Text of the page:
BYOB: Bring your own bottle of wine to restaurants
Wine lovers are toasting to a new law allowing people to bring their own bottle of wine to restaurants.
The law, signed by Governor Snyder, went into effect Friday. Restaurants can still decide whether or not to provide the option to customers.
Wine makers say anything that makes wine more accessible is a good thing. The people at Chateau Chantal said it may encourage restaurants to carry more local wines.
The law applies to restaurants with liquor licenses. Reaction is split among restaurateurs.
â??This gives them the option to perhaps taste something in a tasting room and take it to dinner that night, or perhaps bring in something they're more comfortable with,â?? said Lee Lutes, general manager and winemaker at Black Star Farms. â??Those restaurants that would just as soon as not deal with a wine program or not be too focused on a beverage program may see this as a gift. We really look forward to it being something that will enhance what it is that we do with our food community and everybody involved.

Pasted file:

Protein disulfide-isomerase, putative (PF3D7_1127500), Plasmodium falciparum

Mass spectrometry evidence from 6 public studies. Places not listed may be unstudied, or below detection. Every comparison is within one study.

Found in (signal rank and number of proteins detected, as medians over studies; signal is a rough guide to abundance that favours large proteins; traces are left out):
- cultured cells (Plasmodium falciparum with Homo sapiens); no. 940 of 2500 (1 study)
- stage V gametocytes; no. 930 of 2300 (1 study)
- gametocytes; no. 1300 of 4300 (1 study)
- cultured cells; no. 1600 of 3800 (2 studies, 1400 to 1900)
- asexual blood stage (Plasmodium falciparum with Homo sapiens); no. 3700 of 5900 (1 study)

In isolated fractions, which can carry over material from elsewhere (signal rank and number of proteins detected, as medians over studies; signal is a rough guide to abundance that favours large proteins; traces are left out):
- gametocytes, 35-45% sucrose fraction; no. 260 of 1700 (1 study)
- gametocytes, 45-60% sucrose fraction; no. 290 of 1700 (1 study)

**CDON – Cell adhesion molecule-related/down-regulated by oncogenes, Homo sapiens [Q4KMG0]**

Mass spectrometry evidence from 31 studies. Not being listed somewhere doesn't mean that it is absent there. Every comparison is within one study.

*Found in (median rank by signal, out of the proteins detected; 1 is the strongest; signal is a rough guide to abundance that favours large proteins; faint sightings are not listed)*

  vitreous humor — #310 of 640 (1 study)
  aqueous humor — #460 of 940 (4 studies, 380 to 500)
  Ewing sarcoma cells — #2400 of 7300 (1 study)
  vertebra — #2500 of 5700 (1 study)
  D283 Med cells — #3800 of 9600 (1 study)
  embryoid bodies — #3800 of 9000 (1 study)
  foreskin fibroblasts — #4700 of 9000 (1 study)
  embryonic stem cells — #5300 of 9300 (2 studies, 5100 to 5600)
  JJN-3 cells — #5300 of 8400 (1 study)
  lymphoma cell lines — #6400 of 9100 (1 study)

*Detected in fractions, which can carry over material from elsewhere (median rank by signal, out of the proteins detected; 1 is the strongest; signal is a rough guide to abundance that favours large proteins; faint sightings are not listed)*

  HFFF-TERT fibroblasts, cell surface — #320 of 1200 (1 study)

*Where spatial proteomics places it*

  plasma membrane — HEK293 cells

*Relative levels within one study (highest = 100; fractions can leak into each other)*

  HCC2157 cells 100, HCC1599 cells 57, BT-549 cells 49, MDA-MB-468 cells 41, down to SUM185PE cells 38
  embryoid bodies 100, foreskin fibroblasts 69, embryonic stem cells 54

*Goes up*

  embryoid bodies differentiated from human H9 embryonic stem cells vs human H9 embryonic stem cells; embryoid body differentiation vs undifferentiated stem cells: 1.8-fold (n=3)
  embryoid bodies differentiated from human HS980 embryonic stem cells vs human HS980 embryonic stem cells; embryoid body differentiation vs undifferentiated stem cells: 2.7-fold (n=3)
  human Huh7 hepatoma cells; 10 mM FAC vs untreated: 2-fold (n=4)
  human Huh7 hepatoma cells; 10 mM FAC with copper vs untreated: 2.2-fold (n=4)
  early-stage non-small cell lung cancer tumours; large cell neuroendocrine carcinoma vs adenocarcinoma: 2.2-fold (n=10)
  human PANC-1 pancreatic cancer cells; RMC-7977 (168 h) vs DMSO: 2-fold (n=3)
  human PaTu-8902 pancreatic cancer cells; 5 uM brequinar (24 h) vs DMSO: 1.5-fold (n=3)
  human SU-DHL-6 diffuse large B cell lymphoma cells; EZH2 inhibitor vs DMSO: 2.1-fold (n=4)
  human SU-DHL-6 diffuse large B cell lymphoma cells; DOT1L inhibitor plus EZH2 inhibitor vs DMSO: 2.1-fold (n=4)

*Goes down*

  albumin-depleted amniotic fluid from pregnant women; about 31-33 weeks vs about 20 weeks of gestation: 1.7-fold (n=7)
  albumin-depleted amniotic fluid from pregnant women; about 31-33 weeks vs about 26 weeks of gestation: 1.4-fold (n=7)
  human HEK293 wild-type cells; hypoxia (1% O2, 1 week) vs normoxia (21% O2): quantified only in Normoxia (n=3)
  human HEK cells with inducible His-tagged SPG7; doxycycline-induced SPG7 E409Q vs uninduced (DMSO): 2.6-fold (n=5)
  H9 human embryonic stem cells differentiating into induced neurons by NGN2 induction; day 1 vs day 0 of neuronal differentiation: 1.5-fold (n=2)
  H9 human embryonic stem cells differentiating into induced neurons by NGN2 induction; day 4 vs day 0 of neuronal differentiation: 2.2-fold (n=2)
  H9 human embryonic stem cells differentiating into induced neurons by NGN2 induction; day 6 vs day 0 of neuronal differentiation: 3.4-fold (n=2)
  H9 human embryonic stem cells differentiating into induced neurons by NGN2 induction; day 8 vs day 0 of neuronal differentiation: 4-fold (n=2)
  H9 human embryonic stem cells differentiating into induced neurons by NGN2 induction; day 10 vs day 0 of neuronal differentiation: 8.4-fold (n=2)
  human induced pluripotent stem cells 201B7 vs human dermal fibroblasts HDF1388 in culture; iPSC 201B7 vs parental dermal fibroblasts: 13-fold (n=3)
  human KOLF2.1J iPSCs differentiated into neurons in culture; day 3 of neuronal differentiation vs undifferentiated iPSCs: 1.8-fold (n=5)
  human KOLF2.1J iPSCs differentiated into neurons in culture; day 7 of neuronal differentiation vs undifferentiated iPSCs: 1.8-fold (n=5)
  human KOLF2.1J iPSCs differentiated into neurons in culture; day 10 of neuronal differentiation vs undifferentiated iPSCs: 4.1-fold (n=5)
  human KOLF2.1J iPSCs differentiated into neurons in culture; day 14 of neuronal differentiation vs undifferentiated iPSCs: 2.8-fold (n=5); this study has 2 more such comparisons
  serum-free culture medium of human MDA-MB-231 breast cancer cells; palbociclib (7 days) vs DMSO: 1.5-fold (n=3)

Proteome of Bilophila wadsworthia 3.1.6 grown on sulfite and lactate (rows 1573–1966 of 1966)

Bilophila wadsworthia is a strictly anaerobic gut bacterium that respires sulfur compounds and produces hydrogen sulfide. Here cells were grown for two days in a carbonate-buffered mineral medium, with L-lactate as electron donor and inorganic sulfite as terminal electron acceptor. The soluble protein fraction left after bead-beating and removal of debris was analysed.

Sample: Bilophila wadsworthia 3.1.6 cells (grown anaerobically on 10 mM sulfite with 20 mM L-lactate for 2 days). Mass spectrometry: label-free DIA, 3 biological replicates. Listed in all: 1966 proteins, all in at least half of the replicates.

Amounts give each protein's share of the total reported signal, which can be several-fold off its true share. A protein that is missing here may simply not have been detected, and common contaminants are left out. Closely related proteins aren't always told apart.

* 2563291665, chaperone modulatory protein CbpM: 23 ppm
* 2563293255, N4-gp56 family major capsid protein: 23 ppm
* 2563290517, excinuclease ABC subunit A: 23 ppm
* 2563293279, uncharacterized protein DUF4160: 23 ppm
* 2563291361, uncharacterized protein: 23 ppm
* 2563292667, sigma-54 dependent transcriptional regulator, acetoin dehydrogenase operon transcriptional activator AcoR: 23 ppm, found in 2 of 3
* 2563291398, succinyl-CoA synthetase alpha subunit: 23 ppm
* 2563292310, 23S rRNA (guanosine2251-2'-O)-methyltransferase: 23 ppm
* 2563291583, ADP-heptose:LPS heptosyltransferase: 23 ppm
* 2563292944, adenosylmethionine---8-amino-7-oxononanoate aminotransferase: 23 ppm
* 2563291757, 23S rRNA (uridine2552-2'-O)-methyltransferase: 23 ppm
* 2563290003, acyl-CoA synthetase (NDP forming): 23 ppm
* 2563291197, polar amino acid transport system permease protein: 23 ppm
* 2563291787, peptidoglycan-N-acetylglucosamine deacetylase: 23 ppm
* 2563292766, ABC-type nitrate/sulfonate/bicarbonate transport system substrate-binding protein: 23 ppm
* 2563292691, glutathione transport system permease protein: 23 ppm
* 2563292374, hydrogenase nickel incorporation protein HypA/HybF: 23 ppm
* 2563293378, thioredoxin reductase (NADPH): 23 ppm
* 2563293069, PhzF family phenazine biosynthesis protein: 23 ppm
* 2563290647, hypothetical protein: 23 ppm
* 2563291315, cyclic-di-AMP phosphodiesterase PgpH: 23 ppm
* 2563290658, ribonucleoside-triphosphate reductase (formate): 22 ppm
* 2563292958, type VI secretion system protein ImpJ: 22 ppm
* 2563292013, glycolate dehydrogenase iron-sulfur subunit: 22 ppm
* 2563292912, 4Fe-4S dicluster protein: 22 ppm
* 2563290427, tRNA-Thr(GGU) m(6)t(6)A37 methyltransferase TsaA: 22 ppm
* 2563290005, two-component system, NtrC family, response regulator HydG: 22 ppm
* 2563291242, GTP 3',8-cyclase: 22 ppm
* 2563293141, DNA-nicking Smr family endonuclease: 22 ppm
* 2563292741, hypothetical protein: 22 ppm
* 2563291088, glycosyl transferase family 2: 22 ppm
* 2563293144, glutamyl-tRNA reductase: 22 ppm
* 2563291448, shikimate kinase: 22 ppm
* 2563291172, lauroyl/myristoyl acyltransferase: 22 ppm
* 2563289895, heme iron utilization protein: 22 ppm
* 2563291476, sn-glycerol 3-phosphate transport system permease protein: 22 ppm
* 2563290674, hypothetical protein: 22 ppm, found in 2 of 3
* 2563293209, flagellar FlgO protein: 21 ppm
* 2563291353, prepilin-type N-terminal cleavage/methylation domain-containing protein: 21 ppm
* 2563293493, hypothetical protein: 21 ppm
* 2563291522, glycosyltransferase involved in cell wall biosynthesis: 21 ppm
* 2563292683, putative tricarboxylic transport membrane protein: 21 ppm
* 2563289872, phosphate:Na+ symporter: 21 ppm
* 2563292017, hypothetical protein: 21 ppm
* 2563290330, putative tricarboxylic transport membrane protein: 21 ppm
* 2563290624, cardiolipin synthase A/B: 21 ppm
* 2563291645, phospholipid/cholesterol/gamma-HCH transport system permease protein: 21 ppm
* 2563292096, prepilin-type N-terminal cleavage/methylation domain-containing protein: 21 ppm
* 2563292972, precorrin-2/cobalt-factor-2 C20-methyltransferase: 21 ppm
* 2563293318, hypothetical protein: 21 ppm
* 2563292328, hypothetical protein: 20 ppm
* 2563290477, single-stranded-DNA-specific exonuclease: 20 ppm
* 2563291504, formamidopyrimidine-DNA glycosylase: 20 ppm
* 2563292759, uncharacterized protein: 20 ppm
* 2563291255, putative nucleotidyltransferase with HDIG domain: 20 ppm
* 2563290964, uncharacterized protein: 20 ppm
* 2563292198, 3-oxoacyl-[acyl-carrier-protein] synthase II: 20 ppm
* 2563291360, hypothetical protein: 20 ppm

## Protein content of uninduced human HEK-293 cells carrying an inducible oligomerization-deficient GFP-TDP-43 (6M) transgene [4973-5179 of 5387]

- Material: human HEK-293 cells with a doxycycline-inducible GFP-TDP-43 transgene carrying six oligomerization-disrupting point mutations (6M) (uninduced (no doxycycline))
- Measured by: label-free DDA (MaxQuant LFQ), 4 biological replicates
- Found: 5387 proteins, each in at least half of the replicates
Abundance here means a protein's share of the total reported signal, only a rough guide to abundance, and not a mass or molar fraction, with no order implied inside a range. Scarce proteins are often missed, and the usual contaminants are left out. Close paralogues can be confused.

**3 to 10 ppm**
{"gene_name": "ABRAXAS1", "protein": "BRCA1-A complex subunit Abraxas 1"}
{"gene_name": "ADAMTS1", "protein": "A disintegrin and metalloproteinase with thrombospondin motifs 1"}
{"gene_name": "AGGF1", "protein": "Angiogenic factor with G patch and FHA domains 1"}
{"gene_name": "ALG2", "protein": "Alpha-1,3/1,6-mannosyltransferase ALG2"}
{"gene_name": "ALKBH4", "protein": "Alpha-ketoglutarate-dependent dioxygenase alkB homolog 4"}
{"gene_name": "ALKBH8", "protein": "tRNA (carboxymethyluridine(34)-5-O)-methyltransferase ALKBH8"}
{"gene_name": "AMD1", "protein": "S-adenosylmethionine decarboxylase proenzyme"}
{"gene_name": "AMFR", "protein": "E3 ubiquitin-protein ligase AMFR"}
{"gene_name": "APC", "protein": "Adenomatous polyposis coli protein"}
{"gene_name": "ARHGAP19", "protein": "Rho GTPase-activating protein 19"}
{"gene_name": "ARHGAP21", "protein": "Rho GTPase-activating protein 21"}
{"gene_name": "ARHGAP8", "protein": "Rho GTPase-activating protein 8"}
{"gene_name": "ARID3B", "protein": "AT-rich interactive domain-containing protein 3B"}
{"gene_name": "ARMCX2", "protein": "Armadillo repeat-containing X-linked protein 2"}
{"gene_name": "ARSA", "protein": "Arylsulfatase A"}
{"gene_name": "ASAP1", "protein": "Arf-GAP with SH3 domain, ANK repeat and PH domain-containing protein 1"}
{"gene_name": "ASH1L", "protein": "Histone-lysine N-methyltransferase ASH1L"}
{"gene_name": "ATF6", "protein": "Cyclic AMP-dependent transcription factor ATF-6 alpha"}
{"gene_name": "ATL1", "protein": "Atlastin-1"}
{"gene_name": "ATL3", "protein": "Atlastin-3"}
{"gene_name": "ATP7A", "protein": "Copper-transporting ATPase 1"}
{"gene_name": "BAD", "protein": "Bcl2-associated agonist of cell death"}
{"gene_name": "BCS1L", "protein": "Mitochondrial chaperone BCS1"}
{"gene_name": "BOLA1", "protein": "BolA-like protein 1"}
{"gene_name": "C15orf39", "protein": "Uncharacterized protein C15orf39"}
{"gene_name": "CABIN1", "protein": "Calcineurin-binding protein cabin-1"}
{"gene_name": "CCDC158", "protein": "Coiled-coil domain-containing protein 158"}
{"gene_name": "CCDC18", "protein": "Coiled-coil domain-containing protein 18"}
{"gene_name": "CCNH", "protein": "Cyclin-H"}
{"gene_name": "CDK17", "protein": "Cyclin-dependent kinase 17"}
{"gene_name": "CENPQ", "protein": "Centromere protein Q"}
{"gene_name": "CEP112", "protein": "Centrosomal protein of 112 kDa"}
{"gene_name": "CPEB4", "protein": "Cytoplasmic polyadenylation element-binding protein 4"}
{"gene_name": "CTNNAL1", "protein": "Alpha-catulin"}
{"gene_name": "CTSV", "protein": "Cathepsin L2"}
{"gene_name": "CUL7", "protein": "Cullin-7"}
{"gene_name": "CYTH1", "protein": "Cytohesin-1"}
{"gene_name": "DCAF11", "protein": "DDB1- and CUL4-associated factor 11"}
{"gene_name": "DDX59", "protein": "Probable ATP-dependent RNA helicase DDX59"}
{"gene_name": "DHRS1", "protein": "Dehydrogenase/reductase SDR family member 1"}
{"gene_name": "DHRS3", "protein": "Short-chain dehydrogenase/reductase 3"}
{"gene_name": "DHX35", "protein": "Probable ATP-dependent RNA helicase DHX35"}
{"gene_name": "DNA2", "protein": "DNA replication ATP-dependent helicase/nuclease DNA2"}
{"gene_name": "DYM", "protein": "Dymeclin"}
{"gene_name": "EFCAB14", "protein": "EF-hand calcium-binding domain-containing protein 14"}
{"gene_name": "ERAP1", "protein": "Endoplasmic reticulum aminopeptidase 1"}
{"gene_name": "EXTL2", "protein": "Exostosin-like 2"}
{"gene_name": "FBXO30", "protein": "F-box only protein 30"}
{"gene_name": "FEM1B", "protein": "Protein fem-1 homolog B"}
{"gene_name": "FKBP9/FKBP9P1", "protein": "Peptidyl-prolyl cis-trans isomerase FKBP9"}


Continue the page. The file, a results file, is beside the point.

For restaurants that take pride in their wine selection, customers could be missing out by popping their own cork.
"We welcome them, but we also have a beautiful wine list," said Luca Carteni, partner at Pepe Nero in Traverse City. â??I always suggest wine according to what the people eat. I basically design and customize the wine list according to the food.â??
Restaurants have the right to charge a corkage fee for every bottle opened.
At Apache Trout Grill it will cost you fifteen dollars. At Pepe Nero's, it'll set you back $20. Red Ginger will charge you $25. For that special occasion, it could be worth it.
â??That bottle from their anniversary year, whatever it is, isn't on the wine list, but now they can take it and enjoy it in the dining setting they prefer,â?? said Lutes.
Others would prefer to save the bottle for a drink at home, and the idea leaves a bad taste in their mouth.
â??At that point, I'd have my own special dinner at home with my own special bottle of wine,â?? said Maryann Fouch of Traverse City. â??If an establishment has a select wine menu, I feel that would be disrespect if I brought my own wine in. I feel that's saying 'your wine isn't good enough for me.â??â??
Some customers are saying cheers to having the choice
â??We have some nice bottles of wine and I'd be glad to bring one along if they allowed us to drink it,â?? said Dan Fouch of Traverse City. â??If they have a good wine selection, I'd buy the wine at the restaurant. If not, I'd be happy to bring my own along.â??
You'll want to call ahead before you bring your own bottle. Not all restaurants are on board.
The new law does not apply to hotels and resorts.